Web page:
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1993- The Branch Davidians

The Branch Davidians (also known as “The Branch”) were a religious group that originated in 1955 from a schism in the Seventh-day Adventist Church of the Shepherd’s Rod (Davidians), following the death of the Shepherd’s Rod founder Victor Houteff.  Houteff founded the Davidians based on his prophecy of an imminent apocalypse involving the Second Coming of Jesus Christ and the armies of “Babylon”.


The leader, David Koresh and his followers were suspected of stockpiling illegal weapons. A UPS driver had contacted the ATF and informed them that a package destined for the compound had fallen and burst open revealing an arsenal of weapons, prompting an investigation by the bureau of Alcohol, Tobacco and Firearms.

On February 27, 1993, the Waco Tribune-Herald began publishing “The Sinful Messiah”, a series of articles by Mark England and Darlene McCormick, who alleged that children were being physically and sexually abused in the compound. Some of the girls were said to have become pregnant as young as 12 or 13.

The ATF attempted to execute their search warrant on a Sunday morning, February 28, 1993. The Undercover agent working in the compound had been exposed, and the ATF had lost their element of surprise due to the Tribune’s reporting the previous day. Despite being informed that the Branch Davidians knew a raid was coming, the ATF commander ordered that the raid go ahead, even though their plan depended on reaching the compound without the Branch Davidians being armed and prepared. Instead, they went in driving an 80-vehicle convoy that stretched for a mile (1.6 km) with a cattle trailer at either end. While not standard procedure, ATF agents had their blood type written on their arms or neck after leaving the staging area and before the raid, because it was recommended by the military to facilitate speedy blood transfusions in the case of injury.


ATF agents stated that they heard shots coming from within the compound, while Branch Davidian survivors claimed that the first shots came from the ATF agents outside.  The ATF then later claimed they themselves had accidentally discharged a weapon, causing the ATF to respond with fire from automatic weapons, while other agents claimed that the first shots were fired by the ATF “dog team” sent to kill the dogs in the Branch Davidian kennel, while three Army National Guard helicopters were used as aerial distractions. None of which matched the claim made by the ATF that they were attempting to maintain an element of surprise.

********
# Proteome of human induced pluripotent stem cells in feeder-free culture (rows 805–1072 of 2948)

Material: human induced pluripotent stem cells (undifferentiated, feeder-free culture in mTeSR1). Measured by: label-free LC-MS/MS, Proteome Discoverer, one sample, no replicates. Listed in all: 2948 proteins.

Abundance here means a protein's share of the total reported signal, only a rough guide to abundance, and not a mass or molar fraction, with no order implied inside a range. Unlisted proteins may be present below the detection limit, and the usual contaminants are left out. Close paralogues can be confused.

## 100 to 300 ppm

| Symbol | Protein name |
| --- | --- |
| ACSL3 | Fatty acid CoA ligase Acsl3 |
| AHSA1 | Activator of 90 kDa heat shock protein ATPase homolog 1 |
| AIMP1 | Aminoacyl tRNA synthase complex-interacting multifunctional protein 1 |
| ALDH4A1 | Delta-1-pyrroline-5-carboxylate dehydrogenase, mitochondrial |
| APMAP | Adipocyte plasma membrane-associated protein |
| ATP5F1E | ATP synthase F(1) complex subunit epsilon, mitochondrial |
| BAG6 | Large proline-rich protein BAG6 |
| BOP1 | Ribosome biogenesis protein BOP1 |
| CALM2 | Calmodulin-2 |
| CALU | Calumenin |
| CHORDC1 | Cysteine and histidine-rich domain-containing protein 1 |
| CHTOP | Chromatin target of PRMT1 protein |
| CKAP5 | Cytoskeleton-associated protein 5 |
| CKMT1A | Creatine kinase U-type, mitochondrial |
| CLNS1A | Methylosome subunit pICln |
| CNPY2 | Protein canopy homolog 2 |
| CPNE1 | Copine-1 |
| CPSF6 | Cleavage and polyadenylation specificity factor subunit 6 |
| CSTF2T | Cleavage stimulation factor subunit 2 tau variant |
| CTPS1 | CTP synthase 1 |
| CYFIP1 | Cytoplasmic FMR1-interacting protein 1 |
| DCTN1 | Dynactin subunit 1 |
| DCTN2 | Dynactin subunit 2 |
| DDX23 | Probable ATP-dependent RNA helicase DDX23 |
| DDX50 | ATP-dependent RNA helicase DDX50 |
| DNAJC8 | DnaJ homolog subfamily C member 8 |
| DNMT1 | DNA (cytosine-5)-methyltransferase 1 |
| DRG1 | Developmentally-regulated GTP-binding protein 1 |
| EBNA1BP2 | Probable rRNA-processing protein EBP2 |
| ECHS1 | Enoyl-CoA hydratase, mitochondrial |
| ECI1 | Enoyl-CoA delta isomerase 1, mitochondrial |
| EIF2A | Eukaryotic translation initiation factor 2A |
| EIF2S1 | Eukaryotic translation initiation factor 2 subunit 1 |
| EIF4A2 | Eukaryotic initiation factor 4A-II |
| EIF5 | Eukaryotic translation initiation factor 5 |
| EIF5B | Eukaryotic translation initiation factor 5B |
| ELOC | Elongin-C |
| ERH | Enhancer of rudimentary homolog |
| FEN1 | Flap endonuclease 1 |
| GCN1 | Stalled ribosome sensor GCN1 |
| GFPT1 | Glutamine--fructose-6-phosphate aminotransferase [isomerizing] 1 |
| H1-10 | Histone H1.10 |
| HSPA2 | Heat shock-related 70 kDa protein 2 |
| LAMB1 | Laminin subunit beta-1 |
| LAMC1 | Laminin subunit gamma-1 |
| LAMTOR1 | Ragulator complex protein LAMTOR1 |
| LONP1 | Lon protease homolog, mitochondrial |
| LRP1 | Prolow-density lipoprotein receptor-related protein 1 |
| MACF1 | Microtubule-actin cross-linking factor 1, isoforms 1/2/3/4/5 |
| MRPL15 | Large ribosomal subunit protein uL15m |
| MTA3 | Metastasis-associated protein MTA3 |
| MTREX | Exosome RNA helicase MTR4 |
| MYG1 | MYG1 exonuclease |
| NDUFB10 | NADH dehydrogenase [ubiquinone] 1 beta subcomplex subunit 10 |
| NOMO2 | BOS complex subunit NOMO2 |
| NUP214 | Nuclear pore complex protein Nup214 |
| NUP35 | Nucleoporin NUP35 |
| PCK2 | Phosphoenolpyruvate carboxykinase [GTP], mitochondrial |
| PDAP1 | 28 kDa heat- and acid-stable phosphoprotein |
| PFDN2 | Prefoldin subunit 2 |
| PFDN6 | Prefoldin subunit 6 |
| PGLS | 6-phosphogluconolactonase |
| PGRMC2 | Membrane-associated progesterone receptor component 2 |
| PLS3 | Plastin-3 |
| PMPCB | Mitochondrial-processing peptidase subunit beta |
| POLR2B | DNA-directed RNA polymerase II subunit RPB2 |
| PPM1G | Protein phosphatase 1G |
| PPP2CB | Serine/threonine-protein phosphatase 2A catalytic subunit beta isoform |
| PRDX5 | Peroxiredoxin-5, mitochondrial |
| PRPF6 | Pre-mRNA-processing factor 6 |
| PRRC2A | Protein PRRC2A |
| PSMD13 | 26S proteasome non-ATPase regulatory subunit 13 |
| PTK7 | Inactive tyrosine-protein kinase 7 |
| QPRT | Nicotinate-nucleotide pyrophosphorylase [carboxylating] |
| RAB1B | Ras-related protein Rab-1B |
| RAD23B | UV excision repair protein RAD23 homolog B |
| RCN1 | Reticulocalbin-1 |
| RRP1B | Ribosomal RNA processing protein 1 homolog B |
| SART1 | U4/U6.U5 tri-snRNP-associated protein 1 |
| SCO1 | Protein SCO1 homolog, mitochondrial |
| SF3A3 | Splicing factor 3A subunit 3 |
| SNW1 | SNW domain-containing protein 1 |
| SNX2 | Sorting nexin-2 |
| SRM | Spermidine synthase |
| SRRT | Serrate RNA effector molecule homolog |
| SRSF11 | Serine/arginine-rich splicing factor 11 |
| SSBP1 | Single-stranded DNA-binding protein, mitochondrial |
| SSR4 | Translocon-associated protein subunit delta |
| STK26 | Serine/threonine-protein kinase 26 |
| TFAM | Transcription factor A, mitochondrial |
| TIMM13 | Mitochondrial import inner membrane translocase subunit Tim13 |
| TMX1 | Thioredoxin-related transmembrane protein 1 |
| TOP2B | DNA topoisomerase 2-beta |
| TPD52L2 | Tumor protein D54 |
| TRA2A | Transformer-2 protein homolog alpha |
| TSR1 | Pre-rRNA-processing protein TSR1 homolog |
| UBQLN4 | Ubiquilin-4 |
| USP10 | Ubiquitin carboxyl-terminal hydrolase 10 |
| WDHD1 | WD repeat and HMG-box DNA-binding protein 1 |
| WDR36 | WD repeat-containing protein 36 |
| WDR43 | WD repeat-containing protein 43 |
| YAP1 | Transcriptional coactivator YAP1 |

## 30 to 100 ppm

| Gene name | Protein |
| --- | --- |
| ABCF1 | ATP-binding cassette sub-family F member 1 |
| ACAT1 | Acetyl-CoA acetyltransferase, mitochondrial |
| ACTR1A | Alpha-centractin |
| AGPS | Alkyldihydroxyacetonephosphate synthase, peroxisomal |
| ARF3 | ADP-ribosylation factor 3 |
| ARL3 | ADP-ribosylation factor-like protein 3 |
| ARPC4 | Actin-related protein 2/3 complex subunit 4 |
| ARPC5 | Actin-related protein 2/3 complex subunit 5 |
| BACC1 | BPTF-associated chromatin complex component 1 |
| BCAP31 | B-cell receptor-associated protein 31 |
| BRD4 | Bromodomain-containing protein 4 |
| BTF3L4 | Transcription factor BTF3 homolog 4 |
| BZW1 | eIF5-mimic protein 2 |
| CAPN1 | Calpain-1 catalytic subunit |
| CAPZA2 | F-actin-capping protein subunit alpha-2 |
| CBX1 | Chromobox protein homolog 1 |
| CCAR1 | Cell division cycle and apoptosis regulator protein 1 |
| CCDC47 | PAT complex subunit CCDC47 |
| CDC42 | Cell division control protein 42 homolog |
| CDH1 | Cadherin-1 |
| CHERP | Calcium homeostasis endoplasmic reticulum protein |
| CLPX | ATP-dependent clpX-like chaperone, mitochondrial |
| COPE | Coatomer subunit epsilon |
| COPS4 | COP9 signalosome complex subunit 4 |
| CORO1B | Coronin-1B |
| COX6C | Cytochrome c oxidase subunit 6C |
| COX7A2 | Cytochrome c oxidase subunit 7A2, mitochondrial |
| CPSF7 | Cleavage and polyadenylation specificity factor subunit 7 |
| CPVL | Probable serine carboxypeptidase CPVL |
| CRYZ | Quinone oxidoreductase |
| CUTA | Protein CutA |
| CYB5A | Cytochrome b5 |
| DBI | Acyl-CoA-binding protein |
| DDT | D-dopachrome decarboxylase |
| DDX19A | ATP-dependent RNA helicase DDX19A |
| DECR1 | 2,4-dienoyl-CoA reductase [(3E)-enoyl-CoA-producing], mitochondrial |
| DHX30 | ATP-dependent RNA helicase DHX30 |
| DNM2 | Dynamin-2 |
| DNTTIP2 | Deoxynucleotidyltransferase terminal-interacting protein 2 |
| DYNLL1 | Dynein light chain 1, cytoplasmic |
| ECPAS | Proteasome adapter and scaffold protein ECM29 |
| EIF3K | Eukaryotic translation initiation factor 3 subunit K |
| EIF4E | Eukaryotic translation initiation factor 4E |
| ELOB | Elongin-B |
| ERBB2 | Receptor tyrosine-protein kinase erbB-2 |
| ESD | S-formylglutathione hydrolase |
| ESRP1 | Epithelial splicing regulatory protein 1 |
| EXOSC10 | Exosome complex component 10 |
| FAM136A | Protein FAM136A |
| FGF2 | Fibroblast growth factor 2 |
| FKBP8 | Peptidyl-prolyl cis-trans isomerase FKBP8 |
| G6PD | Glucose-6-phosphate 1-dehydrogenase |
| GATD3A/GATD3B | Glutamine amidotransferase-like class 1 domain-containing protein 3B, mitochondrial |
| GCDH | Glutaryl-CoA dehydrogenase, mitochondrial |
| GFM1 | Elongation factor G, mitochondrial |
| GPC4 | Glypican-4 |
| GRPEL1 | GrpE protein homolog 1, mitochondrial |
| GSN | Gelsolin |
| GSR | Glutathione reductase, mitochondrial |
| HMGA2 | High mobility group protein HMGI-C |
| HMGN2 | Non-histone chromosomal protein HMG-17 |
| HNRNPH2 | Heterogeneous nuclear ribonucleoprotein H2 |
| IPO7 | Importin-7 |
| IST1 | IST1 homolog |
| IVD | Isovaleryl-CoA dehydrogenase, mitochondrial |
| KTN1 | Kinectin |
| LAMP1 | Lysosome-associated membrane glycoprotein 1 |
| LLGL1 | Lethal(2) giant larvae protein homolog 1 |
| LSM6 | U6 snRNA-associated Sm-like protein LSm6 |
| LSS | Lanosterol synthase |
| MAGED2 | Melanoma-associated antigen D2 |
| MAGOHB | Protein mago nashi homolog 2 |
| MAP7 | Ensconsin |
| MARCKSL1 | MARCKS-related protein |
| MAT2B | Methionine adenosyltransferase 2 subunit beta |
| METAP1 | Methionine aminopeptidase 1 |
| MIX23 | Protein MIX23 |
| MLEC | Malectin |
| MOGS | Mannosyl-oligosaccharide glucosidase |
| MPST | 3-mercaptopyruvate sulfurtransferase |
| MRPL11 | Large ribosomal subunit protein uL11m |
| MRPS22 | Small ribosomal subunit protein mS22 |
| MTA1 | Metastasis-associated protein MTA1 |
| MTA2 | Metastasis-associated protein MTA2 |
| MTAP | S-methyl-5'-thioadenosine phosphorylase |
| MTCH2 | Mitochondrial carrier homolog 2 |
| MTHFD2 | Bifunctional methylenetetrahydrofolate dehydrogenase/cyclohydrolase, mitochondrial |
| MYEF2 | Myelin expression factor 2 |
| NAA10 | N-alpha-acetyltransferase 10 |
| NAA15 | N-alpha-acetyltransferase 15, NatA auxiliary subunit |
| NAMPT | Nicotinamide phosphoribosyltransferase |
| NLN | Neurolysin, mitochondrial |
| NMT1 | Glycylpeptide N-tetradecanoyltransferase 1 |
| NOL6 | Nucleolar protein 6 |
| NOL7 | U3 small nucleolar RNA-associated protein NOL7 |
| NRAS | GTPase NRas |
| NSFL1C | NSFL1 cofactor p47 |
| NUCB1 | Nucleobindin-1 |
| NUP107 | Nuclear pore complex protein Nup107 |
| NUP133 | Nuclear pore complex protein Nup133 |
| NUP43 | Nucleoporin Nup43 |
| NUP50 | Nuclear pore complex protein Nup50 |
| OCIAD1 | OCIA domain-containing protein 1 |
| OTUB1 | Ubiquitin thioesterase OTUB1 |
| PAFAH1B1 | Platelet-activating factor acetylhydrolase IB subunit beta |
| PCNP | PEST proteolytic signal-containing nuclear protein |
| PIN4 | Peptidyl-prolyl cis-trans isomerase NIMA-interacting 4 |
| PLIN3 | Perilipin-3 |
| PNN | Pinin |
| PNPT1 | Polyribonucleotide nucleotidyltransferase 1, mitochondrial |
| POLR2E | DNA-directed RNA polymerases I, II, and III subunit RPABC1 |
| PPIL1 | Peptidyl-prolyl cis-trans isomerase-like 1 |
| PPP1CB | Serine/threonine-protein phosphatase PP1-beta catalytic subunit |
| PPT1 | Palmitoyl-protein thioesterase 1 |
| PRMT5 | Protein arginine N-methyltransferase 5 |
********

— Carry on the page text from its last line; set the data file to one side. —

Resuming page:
During the first shots, Koresh was wounded, shot in the wrist. Within one minute of the raid starting, Branch Davidian Wayne Martin called 911, pleading for them to stop shooting. The resident asked for a ceasefire, and audiotapes record him saying, “Here they come again!” and, “That’s them shooting! That’s not us!”, he also says “there are women and children in here, tell them to cut it out!”. Following the call, Sheriff Lt. Lynch of the McLennan County Sheriff Dept., who had not been notified of the raid, contacted the ATF and negotiated a ceasefire. Sheriff Harwell later stated however, that the ATF agents withdrew only after they were out of ammunition, resulting in a ceasefire.

After the ceasefire, the Branch Davidians allowed the ATF dead and wounded to be evacuated and held their fire, allowing the ATF to retreat.


Nearly six hours after the 11:30 am ceasefire, Michael Schroeder was shot dead by ATF agents who alleged he fired a pistol at agents as he attempted to re-enter the compound with Woodrow Kendrick and Norman Allison. The news media initially reported Schroeder was shot breaking out of Mount Carmel. His wife claimed that he was merely returning from work and had not participated in the day’s earlier altercation. Schroeder had been shot once in the eye, once in the heart, and five times in the back.


Some time later that day, ATF spokesperson Sharon Wheeler announced that negotiations continue with Branch Davidians and gunfire has ended. The FBI came in and took over the case.